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Hughes defends Recreation & Parks efforts to maintain athletic fields; union called an obstacle

Wednesday’s Common Council Recreation and Parks Committee meeting on Zoom.

NORWALK, Conn. — Norwalk Council members are searching for a way to improve maintenance of the City’s athletic fields in the spring, when the demand exceeds the Recreation and Parks Department’s supply of labor.

It’s a “broken record” every year, people complaining about the fields, Council member Thomas Keegan (R-District D) said. “No one’s to blame, it’s just, I think, the whole system and the process.”

“We’re almost in an impossible situation,” Acting Recreation and Parks Department Director Ken Hughes said.

Trash in school playgrounds was also touched upon in the Council Recreation and Parks Committee meeting Wednesday, which ended with concrete action: a unanimous vote to recommend the Personnel Committee work with AFSCME Local 2405 to attempt outsourcing maintenance for some fields during the peak season that’s causing complaints.

That was suggested by Council member John Kydes (D-District C) to keep the issue from “falling into the abyss.”

 

 

‘It’s been this way for the past 10-15 years’

Recreation and Parks currently has 18 staff members, Hughes said. One is assigned to Calf Pasture Beach, one to Cranbury Park; there’s a plumber, a plumber’s assistant, a carpenter, a carpenter’s assistant, a maintenance trades worker and a heavy equipment operator.
“That leaves us with 10 staff for general maintenance throughout the city,” and the department has 52 sites to maintain, 18 of them school properties. Included are Calf Pasture Beach, Shady Beach, Cranbury Park, Veterans Park, Oyster Shell Park, Flax Hill Park and Ryan Park.

Two employees pick up garbage – a ton of garbage a day, two days a week, he said. That’s from schools and parks, not “street garbage.” Two employees mow lawns, with a goal of cutting every site once a day. One employee paints lines on fields – the baseball outfields, the lacrosse fields, the soccer fields.

“Typically, we average one staff member out per week, whether it be sick, vacation, personal time, you know, we typically have one staff member out a day,” Hughes said. And on a typical non-rainy day, eight to nine fields can require lining. Then there are beach fields and “in actuality, we’re doing 11 fields a day, Monday to Friday. Throw in a rainy day, equipment breakdowns …just the reality of the situation.”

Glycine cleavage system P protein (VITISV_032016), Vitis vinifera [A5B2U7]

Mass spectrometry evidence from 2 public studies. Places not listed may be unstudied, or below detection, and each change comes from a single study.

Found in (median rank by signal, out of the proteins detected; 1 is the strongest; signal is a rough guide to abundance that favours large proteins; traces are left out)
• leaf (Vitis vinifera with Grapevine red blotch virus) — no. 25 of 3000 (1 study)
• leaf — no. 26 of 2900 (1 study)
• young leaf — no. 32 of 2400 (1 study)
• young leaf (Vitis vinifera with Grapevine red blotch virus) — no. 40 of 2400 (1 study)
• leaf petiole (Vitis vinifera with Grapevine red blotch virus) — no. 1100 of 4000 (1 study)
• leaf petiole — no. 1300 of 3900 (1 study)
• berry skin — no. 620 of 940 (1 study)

“So one of the issues that we’ve had and we’ve had it forever, is we get the schedules from the leagues. We know what fields they’re using, but we don’t know when they’re using these fields,” Hughes said. “…Our workload is handed to us… There’s days that we’re faced with 15-16 fields. And it’s physically impossible for us to get all those fields done. It just doesn’t work. And that’s why you’ll hear, process is broken. It’s been this way for the past 10-15 years, because that’s how business has been conducted for the past 10 or 15 years.”

He suggested that the City set the schedule for the leagues “so we know what fields we have in Norwalk.”

“When we’re faced with 15 or 16 fields a day, then we’re left with making a decision, what fields we do first, and typically we prioritize the high schools, and then we work our way down through the leagues, but obviously some fields are not getting done,” Hughes said. “So then you see the post on Facebook, ‘our field wasn’t touched,’ you know, ‘we have the game,’ and that makes us look bad.”

More staff might sound like the answer but it’s seasonal, “a mad dash, March, April, May, with high school sports and all the leagues just starting up, you know, just coming out of winter,” he said. “A lot of times you can’t even touch the fields, until April because they’re so wet, you know, with the thaw.”

Work was added to Recreation and Parks and while two positions were added, they were replacements for other positions, meaning that some of the labor was reassigned, Hughes said.

The park at 50 Washington St. is great but it needs maintenance and the new Ryan Park is using resources, he said.

“Through the time that I’ve been here, which is now 13 years, I’ve actually lost two driver-classified employees, because when they created the plumber assistant and the carpenter assistant they didn’t give me new employees, they reclassified existing positions,” Hughes said. “So they actually took away a driver position to create the plumber assistant, took away a driver position to create the carpenters assistant. So those are actually men on the ground that were taken away from me, yeah, that we would use for for daily maintenance. I mean granted we have a ton of plumbing work and a ton of carpentry work in those positions are needed. But it wasn’t two additional position, it was in lieu of.”